No transparency in National Policy on Urban Development
Everyone needs to be concerned about the draft National Policy Statement
on Urban Development that the Ministry for the Environment has released.
It is incompatible with the spirit of transparency and inclusiveness.
Those living in inner-city neighbourhoods need to be particularly concerned.
The summary that has been released (seeking
submissions by 11 October) is
so general that it diverts attention from substantive issues. Examples
are compromising the definition of amenity values and allowing unnotified
high rise, high density development before new district plans are in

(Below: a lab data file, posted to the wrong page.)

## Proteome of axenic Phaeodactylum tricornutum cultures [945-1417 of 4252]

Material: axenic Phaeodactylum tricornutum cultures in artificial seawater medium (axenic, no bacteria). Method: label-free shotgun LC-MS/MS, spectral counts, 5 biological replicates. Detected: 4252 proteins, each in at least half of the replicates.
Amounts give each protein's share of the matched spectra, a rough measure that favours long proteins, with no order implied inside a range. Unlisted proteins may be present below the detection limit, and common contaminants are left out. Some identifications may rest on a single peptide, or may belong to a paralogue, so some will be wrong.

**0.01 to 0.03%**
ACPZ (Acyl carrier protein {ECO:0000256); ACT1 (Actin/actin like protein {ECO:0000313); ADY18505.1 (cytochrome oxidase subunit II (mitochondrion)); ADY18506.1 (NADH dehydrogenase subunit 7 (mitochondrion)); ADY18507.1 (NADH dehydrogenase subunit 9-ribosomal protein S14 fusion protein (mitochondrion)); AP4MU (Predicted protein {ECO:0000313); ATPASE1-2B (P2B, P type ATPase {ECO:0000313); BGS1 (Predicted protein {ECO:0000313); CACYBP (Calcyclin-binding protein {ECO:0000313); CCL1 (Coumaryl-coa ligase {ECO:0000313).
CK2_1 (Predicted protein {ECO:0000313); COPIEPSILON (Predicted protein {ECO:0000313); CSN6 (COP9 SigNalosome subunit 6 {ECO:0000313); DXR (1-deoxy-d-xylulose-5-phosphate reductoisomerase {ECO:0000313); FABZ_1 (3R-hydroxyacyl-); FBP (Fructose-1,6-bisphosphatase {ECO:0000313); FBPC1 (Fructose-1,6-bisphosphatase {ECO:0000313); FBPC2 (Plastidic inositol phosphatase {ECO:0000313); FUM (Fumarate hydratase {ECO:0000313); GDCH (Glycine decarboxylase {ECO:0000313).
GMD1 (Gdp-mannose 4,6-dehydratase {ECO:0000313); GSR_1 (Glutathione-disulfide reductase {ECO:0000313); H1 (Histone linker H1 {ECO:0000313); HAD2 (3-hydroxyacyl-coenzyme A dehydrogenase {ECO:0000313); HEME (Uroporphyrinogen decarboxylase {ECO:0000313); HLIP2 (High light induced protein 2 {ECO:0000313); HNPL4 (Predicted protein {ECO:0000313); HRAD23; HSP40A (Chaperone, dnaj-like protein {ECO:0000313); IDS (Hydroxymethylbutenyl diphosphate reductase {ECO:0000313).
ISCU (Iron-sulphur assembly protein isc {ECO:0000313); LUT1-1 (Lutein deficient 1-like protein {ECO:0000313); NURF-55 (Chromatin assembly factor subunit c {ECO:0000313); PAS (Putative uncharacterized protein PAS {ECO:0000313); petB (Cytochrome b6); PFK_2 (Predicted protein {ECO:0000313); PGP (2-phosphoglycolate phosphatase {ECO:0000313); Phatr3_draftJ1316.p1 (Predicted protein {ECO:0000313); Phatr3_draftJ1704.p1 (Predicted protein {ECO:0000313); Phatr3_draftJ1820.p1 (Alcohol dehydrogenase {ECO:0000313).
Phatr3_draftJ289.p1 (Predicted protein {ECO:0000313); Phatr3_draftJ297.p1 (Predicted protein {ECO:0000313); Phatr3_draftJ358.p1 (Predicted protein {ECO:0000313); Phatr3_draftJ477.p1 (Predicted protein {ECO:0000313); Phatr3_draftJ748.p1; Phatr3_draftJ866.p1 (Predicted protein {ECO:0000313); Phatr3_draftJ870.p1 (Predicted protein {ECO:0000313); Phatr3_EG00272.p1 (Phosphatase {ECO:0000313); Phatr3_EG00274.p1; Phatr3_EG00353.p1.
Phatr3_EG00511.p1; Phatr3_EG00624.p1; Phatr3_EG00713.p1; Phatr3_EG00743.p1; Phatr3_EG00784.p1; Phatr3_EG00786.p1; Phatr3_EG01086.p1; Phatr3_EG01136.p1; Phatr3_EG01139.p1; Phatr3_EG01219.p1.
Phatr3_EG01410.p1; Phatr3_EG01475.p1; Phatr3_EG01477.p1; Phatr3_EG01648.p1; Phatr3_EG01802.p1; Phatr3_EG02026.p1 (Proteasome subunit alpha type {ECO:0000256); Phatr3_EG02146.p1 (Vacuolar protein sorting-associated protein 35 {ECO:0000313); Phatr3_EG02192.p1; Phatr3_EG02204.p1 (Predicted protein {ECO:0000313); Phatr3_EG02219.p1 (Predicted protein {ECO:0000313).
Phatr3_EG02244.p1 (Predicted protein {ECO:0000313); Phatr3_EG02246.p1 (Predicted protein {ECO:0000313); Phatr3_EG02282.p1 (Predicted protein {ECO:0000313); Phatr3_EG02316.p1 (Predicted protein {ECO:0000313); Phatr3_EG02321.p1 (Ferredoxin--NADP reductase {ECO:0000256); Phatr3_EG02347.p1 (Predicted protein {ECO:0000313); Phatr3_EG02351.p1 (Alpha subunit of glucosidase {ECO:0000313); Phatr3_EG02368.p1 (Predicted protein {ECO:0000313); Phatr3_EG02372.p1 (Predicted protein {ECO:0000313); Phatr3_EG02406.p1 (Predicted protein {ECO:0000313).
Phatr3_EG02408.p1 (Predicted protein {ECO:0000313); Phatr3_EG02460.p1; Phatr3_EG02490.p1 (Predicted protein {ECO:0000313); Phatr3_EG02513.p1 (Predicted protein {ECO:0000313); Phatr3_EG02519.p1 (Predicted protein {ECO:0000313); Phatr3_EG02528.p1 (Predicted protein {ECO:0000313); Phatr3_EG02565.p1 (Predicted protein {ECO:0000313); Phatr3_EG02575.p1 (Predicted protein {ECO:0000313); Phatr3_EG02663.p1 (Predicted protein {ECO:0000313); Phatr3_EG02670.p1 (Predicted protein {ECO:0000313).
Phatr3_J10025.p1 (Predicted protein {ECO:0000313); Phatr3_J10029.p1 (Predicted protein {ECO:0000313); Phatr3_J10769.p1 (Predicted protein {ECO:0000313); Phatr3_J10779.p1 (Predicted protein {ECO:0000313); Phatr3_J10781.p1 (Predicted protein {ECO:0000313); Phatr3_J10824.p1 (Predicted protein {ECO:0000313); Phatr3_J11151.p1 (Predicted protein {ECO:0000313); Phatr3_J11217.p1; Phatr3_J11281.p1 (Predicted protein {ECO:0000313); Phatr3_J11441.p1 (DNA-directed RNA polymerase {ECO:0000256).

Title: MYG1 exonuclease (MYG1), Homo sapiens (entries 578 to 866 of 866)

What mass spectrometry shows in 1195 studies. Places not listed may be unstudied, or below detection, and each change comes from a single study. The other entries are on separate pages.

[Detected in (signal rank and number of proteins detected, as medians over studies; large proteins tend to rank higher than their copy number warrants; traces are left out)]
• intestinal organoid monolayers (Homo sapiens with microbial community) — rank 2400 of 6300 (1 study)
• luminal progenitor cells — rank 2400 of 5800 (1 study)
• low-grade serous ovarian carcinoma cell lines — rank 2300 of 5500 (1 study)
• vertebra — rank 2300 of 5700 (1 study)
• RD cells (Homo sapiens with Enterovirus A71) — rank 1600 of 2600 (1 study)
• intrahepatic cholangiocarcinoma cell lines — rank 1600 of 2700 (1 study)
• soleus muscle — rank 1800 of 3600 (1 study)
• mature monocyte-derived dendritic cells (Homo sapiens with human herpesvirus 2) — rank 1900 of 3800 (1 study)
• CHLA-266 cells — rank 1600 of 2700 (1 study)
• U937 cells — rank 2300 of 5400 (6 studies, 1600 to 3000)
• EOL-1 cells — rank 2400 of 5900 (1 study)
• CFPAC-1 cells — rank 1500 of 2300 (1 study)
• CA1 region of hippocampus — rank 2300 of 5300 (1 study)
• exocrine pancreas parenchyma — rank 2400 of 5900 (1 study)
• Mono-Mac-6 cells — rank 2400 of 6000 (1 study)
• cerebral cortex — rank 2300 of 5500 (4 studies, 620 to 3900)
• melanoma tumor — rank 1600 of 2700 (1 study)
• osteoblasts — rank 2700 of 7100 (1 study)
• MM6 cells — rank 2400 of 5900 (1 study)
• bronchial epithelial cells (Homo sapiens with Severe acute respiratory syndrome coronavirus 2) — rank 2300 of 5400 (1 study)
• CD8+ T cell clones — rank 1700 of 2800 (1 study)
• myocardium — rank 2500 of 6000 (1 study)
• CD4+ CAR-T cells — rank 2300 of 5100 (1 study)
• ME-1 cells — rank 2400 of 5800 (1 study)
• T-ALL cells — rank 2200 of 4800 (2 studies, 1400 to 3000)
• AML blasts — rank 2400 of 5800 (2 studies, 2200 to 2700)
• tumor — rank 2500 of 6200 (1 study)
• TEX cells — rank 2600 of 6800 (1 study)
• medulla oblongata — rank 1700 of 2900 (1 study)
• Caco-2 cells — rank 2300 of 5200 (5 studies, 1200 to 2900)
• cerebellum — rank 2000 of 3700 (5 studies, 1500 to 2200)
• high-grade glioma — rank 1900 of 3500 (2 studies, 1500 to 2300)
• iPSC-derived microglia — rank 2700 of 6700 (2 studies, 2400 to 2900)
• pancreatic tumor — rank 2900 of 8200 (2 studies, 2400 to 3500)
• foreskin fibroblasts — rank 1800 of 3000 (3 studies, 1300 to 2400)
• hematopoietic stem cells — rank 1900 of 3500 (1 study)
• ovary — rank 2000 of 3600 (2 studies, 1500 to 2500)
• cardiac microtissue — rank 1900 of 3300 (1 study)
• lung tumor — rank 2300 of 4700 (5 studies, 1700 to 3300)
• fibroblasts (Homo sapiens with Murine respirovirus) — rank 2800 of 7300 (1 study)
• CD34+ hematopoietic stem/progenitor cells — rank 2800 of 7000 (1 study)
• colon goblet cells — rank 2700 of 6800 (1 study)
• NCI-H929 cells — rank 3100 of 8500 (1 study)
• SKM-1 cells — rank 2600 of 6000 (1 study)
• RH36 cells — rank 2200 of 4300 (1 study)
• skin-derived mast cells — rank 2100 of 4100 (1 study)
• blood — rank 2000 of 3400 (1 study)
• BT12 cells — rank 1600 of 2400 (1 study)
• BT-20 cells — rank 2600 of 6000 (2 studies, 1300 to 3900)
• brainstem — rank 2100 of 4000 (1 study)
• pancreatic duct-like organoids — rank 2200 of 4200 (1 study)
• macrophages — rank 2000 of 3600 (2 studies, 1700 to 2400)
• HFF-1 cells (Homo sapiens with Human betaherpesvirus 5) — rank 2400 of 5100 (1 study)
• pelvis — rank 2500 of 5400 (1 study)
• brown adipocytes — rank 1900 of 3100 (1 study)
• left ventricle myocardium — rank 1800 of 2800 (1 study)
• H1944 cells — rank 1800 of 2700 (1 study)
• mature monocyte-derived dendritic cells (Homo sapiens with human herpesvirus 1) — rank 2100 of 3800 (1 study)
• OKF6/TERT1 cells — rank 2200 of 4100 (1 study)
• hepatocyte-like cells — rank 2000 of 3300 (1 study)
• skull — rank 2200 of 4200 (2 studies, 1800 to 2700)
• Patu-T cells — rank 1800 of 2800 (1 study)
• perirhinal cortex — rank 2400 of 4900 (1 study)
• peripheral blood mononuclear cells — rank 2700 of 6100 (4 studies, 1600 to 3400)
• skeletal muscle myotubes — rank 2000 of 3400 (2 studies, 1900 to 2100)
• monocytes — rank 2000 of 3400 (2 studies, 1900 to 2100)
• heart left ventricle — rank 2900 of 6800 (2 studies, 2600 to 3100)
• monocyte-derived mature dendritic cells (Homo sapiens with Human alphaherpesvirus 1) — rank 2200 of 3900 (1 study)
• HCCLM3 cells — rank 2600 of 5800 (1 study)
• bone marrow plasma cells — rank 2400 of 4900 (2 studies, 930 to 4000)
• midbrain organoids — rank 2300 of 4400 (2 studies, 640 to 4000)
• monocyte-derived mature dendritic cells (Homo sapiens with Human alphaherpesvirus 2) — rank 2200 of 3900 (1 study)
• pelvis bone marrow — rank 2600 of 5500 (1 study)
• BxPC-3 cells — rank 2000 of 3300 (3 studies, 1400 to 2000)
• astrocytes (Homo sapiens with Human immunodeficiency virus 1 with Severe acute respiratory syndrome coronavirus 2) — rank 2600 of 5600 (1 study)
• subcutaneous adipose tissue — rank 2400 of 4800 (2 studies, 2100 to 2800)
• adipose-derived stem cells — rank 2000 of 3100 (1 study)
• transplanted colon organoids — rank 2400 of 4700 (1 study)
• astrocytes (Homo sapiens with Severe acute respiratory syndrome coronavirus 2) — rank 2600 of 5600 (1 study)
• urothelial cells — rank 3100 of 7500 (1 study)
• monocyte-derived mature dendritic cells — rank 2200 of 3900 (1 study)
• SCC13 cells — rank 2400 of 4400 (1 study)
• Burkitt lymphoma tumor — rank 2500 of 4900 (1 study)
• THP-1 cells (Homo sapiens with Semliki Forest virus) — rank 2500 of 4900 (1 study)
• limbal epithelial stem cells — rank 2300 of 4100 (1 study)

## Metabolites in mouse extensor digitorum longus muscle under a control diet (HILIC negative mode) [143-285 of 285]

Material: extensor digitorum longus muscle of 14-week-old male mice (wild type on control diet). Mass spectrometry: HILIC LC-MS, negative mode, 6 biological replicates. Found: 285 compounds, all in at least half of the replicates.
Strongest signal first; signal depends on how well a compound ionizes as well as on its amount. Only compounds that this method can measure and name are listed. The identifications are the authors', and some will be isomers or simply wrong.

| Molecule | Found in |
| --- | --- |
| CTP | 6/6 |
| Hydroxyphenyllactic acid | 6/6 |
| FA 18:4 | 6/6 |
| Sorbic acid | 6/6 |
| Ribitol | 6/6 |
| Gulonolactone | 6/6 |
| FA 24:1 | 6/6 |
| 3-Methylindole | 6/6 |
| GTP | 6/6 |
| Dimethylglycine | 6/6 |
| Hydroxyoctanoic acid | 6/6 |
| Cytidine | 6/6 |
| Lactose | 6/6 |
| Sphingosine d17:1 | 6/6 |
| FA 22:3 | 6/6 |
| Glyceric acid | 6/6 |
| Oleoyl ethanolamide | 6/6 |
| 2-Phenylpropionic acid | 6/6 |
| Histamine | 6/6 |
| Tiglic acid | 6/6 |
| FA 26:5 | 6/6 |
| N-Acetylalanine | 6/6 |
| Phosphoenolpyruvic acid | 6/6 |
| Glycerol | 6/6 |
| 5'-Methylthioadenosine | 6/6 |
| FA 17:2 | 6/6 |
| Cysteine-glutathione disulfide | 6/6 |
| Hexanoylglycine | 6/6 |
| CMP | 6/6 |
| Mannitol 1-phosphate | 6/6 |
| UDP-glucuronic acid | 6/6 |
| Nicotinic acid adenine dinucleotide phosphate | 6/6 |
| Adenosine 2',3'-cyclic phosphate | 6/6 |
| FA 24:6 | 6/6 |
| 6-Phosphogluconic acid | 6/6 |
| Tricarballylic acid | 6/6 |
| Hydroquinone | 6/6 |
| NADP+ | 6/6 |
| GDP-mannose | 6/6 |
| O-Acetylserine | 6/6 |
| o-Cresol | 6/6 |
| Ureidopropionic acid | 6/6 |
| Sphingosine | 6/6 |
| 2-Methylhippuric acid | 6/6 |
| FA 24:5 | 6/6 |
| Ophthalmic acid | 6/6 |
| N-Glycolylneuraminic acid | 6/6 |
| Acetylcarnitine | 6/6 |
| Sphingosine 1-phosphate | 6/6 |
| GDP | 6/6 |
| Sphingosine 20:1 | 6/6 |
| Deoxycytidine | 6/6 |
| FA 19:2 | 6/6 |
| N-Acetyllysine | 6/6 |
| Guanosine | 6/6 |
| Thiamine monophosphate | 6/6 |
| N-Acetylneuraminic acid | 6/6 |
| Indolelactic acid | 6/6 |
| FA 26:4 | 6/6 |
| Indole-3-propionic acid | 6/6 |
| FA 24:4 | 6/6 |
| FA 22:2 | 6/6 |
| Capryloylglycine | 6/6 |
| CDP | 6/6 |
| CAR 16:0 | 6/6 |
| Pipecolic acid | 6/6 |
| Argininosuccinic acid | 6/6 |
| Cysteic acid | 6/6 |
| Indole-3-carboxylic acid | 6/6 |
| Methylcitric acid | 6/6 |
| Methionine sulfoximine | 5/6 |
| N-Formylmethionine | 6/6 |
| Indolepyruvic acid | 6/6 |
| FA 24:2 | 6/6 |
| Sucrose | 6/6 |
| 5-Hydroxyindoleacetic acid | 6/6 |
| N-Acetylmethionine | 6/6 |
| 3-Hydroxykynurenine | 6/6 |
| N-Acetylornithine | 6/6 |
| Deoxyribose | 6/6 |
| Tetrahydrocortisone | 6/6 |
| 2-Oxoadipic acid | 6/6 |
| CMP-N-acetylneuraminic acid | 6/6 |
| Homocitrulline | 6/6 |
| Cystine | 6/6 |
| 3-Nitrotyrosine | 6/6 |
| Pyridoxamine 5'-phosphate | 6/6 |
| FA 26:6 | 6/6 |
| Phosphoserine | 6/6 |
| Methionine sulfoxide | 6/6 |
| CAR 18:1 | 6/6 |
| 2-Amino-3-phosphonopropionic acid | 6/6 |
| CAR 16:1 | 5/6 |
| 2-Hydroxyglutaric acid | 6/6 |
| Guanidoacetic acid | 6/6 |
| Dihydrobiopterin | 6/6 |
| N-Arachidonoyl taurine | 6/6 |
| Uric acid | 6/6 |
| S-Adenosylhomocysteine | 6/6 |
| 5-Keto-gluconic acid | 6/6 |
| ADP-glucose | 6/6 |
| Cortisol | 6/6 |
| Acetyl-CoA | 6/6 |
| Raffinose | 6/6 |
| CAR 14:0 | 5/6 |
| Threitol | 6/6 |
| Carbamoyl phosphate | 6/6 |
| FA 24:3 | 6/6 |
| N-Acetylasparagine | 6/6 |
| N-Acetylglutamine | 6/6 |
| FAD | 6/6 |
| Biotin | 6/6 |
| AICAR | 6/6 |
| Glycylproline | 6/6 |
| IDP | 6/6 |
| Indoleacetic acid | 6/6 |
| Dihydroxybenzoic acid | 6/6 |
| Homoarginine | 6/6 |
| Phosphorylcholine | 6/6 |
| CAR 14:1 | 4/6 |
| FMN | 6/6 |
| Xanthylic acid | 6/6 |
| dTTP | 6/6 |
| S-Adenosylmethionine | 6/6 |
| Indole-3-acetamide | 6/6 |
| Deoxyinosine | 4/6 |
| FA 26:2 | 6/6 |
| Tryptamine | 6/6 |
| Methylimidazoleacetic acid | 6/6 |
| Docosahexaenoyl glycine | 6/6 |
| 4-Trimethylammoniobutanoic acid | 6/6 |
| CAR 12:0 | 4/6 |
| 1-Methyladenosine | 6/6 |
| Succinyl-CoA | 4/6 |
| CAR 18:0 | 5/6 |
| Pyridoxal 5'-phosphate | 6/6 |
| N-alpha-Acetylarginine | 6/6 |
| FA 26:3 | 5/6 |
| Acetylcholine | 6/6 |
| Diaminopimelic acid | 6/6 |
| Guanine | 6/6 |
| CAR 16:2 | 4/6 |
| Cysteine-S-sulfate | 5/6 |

place. Little if anything has been discussed by the media.
The complexity and technocratic
nature of the document is a further
barrier to both the media and the general public realising its
implications. There are acronyms galore. One overriding impression is
that those so far involved in drafting the document have an overwhelming
faith in the ability of the market to resolve the impediments to creating
adequate housing for all New Zealanders.
Other Ministries must be
consulted, and the deadline for submissions must
be extended to February to enable the public to find out the implications
of these proposals and to contribute to achieving a more balanced national
This is an issue that calls for close scrutiny
by the media. It will
require serious drilling down. It abounds with obfuscations and the